AA: What is your current share in the dairy category?
AK: We are the market leaders in butter (more than 50% market share), the other players are Lurpak and Adam’s. Overall we hold six to seven percent of the dairy market, which is not much, and we aim to get to around 25 to 30% once our revamped brands start gaining traction and we relaunch other product lines.

AA: Which brands have you relaunched so far?
AK: In March this year we relaunched Dostea, our tea whitener that was previously known as Chai Mix. We chose this category because it is volume-based. We improved the recipe, changed the packaging and the marketing mix, appointed new distributors and improved our distribution. We are aiming to go from 200 cities to about 400 cities and towns. The second brand we relaunched was Nurpur in May 2016. The new look was carried out through the milk line, cream, butter and cheese. We improved the recipes, changed the packaging, the marketing mix and positioning, but kept the name Nurpur as it had reasonable equity and even a legacy of its own.

AA: The packaging of both Nurpur and Dostea is unconventional. What factors were kept in mind?
AK: We wanted to create waves – and hence followed the ‘purple cow’ marketing strategy. We opted for colour themes (charcoal grey for Nurpur Milk and bright yellow for Dostea) that would stand out on the shelves and give a new look to the category. Initially people did question the colours, but gradually they started to like the packaging. We also worked on the functionality and used extremely durable European Ecolean packaging. We have also introduced a new SKU size of 500 ml for Nurpur Milk, which no other dairy brand currently has.

AA: What was the Big Idea behind the TVCs for both brands?
AK: We wanted to stand out and didn’t want to do the typical naach gaana or ‘achi bahu impressing the saas’ routine. For Dostea, we made a series of five short TVCs narrating the story of a joint family welcoming their new daughter-in-law – but there was nothing conventional about that family. The series started with the son hesitantly introducing the girl and ended with a shaadi finale. The theme was based on ‘friendship in families’ and in line with the brand name ‘Dostea’.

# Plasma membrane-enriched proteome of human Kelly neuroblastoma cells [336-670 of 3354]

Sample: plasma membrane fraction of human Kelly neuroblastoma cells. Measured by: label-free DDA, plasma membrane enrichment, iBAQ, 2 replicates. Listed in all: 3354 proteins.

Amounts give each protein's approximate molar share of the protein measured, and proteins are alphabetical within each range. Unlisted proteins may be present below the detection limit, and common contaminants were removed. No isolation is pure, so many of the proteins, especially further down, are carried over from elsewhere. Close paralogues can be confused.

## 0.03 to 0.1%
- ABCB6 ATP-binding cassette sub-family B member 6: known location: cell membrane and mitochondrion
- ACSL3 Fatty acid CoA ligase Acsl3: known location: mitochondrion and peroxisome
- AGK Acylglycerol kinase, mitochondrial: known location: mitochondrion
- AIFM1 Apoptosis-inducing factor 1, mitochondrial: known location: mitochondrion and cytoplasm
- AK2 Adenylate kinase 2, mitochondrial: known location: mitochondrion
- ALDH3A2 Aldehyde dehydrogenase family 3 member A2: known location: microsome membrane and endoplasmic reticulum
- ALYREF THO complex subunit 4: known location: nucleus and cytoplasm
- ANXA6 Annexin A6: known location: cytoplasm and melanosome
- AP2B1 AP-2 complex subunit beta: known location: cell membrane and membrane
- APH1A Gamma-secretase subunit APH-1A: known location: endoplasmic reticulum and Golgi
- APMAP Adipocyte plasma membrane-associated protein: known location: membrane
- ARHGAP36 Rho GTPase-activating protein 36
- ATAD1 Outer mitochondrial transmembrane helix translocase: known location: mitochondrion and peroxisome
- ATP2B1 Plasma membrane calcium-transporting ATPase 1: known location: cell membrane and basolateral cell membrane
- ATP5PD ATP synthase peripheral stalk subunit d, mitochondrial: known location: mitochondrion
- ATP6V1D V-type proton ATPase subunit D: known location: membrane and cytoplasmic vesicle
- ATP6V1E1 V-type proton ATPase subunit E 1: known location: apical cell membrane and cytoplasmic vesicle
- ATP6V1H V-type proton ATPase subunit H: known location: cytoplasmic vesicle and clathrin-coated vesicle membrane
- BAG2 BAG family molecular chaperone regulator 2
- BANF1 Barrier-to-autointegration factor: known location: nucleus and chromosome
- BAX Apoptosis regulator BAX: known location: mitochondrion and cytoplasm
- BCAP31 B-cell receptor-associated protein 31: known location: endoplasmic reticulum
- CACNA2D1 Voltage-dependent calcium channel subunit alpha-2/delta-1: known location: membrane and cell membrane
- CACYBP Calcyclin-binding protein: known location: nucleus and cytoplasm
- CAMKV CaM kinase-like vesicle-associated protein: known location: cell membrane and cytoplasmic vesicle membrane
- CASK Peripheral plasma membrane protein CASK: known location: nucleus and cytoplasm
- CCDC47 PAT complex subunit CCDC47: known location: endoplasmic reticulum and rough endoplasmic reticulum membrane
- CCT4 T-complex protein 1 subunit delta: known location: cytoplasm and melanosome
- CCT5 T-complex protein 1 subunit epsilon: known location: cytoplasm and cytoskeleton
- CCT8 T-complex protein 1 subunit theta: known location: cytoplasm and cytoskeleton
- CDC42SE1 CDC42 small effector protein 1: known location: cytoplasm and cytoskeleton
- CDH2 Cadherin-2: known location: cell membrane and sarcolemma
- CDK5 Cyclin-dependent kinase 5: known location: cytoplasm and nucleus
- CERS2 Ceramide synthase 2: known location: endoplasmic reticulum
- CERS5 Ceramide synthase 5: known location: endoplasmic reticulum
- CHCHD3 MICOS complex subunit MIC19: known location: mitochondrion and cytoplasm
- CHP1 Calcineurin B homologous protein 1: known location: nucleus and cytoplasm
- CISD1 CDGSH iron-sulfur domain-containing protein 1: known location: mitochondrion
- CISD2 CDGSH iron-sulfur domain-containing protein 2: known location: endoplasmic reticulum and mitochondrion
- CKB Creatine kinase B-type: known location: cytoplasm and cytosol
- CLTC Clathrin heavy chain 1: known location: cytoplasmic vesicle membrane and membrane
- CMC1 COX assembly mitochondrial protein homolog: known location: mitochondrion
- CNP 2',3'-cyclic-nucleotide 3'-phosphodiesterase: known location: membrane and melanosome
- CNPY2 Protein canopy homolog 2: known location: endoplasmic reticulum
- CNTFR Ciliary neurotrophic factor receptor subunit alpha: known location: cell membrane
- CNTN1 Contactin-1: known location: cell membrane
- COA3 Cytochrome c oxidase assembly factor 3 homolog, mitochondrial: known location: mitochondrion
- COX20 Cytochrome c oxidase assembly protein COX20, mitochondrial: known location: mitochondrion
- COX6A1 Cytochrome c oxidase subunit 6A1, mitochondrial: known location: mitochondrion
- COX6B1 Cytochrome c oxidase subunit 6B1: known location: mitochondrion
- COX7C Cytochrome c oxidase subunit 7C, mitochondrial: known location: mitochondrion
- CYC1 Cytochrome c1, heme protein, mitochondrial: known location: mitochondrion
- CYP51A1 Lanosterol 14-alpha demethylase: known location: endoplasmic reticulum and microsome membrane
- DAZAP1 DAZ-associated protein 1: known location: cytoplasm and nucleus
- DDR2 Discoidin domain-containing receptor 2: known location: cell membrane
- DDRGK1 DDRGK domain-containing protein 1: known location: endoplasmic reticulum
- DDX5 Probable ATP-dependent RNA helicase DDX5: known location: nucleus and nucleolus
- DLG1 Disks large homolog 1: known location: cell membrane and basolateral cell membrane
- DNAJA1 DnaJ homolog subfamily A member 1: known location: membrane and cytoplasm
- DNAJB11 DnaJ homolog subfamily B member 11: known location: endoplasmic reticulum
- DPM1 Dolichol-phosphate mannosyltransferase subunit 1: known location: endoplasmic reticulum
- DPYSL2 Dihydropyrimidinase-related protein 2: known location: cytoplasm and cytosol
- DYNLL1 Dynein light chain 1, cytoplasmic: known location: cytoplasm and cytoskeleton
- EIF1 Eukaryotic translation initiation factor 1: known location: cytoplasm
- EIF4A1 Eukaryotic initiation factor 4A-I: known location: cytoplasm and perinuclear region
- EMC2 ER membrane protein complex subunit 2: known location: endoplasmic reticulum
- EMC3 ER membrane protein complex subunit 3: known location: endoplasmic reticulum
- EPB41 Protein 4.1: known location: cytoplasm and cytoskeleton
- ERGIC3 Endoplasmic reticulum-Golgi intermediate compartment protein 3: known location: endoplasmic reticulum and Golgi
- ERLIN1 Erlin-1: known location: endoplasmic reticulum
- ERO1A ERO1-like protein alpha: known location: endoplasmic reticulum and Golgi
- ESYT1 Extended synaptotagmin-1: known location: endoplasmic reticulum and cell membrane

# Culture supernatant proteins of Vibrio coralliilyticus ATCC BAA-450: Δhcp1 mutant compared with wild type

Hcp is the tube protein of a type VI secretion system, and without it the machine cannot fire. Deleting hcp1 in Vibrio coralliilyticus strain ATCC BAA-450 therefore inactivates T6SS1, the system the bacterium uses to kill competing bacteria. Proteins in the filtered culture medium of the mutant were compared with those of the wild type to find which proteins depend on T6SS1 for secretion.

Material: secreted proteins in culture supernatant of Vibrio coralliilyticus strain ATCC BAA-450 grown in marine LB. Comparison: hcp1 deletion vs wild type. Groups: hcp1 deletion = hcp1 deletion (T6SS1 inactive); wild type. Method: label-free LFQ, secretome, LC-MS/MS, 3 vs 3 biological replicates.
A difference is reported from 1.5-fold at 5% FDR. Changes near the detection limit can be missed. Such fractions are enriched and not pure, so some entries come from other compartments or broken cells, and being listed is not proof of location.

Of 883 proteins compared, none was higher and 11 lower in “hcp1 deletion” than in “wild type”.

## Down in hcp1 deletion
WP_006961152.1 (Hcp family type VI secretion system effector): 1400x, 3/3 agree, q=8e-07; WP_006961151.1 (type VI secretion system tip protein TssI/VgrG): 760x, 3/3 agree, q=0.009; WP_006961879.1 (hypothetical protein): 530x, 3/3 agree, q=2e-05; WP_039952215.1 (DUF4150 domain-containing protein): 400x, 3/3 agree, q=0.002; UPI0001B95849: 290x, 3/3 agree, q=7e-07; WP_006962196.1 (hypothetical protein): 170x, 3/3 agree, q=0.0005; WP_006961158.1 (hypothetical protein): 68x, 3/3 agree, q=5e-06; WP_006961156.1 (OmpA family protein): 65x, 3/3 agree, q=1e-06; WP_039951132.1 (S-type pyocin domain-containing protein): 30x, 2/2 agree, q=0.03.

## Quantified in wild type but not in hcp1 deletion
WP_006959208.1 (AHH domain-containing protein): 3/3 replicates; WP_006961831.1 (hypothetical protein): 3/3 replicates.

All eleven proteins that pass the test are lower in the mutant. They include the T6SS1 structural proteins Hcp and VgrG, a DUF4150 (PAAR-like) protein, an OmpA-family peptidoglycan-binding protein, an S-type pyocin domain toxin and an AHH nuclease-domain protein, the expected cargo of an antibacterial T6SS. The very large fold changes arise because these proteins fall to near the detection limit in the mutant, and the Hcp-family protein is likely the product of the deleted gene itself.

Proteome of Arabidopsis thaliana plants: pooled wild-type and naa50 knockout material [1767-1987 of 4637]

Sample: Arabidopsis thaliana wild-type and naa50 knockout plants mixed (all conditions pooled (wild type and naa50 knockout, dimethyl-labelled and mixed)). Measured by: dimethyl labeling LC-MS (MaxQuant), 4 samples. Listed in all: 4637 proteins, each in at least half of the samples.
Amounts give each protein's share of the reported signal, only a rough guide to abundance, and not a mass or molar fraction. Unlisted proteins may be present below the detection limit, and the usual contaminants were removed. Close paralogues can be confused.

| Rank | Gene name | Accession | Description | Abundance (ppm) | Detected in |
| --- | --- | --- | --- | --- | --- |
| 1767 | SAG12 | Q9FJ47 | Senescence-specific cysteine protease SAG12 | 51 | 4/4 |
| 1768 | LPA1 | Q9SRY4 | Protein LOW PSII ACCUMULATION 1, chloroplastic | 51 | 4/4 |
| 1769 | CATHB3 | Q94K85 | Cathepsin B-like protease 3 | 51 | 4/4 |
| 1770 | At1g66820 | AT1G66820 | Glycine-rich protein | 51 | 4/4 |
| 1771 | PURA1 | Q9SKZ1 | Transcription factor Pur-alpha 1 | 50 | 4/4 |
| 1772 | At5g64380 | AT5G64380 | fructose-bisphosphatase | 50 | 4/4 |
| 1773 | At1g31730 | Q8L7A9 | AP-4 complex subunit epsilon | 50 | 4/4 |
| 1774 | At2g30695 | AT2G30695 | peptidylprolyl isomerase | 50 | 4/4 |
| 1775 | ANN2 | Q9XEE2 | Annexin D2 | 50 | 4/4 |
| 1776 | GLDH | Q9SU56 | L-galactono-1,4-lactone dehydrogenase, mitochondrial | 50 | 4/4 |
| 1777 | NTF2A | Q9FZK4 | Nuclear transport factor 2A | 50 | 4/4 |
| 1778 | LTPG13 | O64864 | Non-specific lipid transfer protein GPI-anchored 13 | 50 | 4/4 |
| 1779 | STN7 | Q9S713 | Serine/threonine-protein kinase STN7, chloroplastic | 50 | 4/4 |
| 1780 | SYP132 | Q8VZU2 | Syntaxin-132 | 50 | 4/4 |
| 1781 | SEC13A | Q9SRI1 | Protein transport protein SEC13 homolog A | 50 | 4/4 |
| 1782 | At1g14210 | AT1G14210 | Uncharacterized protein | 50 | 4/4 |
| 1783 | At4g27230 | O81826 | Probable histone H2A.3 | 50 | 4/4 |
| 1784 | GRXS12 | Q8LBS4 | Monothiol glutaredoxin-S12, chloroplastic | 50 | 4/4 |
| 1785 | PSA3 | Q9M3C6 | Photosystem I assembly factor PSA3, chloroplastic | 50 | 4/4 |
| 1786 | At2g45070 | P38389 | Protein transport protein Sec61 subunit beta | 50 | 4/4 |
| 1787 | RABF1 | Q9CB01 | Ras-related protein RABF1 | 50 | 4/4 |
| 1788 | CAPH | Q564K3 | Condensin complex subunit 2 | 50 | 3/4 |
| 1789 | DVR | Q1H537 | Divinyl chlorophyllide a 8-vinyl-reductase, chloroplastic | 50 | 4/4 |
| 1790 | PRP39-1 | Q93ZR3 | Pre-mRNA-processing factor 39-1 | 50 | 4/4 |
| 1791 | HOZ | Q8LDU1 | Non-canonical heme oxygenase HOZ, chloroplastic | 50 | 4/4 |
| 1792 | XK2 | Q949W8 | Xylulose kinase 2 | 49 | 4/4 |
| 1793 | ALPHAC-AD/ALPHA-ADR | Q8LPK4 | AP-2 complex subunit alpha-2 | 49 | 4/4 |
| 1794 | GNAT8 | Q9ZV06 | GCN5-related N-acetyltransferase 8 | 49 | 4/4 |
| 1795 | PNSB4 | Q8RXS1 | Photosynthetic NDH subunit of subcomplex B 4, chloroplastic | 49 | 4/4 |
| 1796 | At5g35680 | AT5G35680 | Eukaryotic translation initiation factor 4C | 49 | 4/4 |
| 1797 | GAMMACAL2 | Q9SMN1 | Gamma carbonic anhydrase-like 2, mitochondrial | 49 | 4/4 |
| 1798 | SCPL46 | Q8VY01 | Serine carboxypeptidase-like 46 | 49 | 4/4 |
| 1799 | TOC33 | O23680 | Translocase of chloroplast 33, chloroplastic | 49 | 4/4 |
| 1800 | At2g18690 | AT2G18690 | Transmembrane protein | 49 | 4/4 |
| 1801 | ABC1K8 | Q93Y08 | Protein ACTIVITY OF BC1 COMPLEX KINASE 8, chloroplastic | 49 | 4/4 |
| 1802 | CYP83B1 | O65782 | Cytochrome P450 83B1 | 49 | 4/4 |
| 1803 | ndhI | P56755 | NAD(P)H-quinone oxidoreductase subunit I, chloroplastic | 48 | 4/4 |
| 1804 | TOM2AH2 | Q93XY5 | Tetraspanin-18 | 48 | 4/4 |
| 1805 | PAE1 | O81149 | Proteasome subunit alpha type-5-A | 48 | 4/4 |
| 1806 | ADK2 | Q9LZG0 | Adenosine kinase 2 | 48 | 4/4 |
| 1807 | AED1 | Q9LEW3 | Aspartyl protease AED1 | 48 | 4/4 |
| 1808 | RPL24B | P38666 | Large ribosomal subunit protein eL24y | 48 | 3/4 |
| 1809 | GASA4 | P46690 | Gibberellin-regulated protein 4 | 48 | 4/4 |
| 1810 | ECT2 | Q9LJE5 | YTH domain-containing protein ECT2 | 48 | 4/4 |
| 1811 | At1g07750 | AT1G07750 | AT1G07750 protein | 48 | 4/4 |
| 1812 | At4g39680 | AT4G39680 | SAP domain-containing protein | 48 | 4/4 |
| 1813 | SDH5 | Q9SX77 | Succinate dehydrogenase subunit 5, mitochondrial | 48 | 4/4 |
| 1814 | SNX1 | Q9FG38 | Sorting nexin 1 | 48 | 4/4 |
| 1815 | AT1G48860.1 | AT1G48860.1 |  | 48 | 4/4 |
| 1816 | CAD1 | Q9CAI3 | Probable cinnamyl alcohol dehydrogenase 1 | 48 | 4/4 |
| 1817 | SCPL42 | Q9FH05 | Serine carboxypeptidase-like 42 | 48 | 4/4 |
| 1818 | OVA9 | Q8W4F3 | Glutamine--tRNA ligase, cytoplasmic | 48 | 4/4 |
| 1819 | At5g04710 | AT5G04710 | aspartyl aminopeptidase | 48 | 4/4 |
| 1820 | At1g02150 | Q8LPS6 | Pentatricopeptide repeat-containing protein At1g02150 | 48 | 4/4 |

The 'Dostea series' were based on ‘friendship in families’ and in line with the brand name ‘Dostea’

For Nurpur, we took a clutter-free minimalistic route and created a story using exotic food shots. The TVC was a symphony of our various dairy products interacting with each other. I think the TVC has maintained the balance of being both functional and emotional.

Nurpur took a minimilistic route and created a story using exotic food shots.

AA: Who were the creative people behind the TVCs?
AK: After we came up with the initial idea in terms of the look and feel we wanted to give to the brands, we communicated the idea to a few top creative agencies of Pakistan. Fishbowl came up with the most innovative ideas and they did the package design, the TVCs and the radio spots. The TV shots in the Nurpur TVC were executed by a creative director from the Netherlands and music was by Noori.

AA: What is your target market?
AK: For Nurpur Milk, it was mainly SEC A and B; however, after the relaunch we noted that the lower SECs are trying out the brand as well. For Dostea, we are mainly targeting SEC C. Our sales are in line with industry trends; tea whiteners have a bigger market in areas where non branded milk availability is low, for example in Khyber Pakhtunkhwa and even in some parts of Karachi.

AA: What is the next product area you plan to revamp?
AK: Flavoured milk and juices. We already have brands in this category and we will revamp and relaunch them in the first quarter of 2017. Right now we are aggressively investing in our ‘revival’ and it will take about three years to breakeven. The way things are panning out, we anticipate that within five years we will be listed among the top dairy companies of Pakistan.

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Comments (21)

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weq Mar 01, 2017 03:11pm

Rename this country to faujistan, and put all civilians in a chimney

sajjad kamran Mar 01, 2017 03:15pm

"The objective of the Foundation is to serve the interests of former service men..."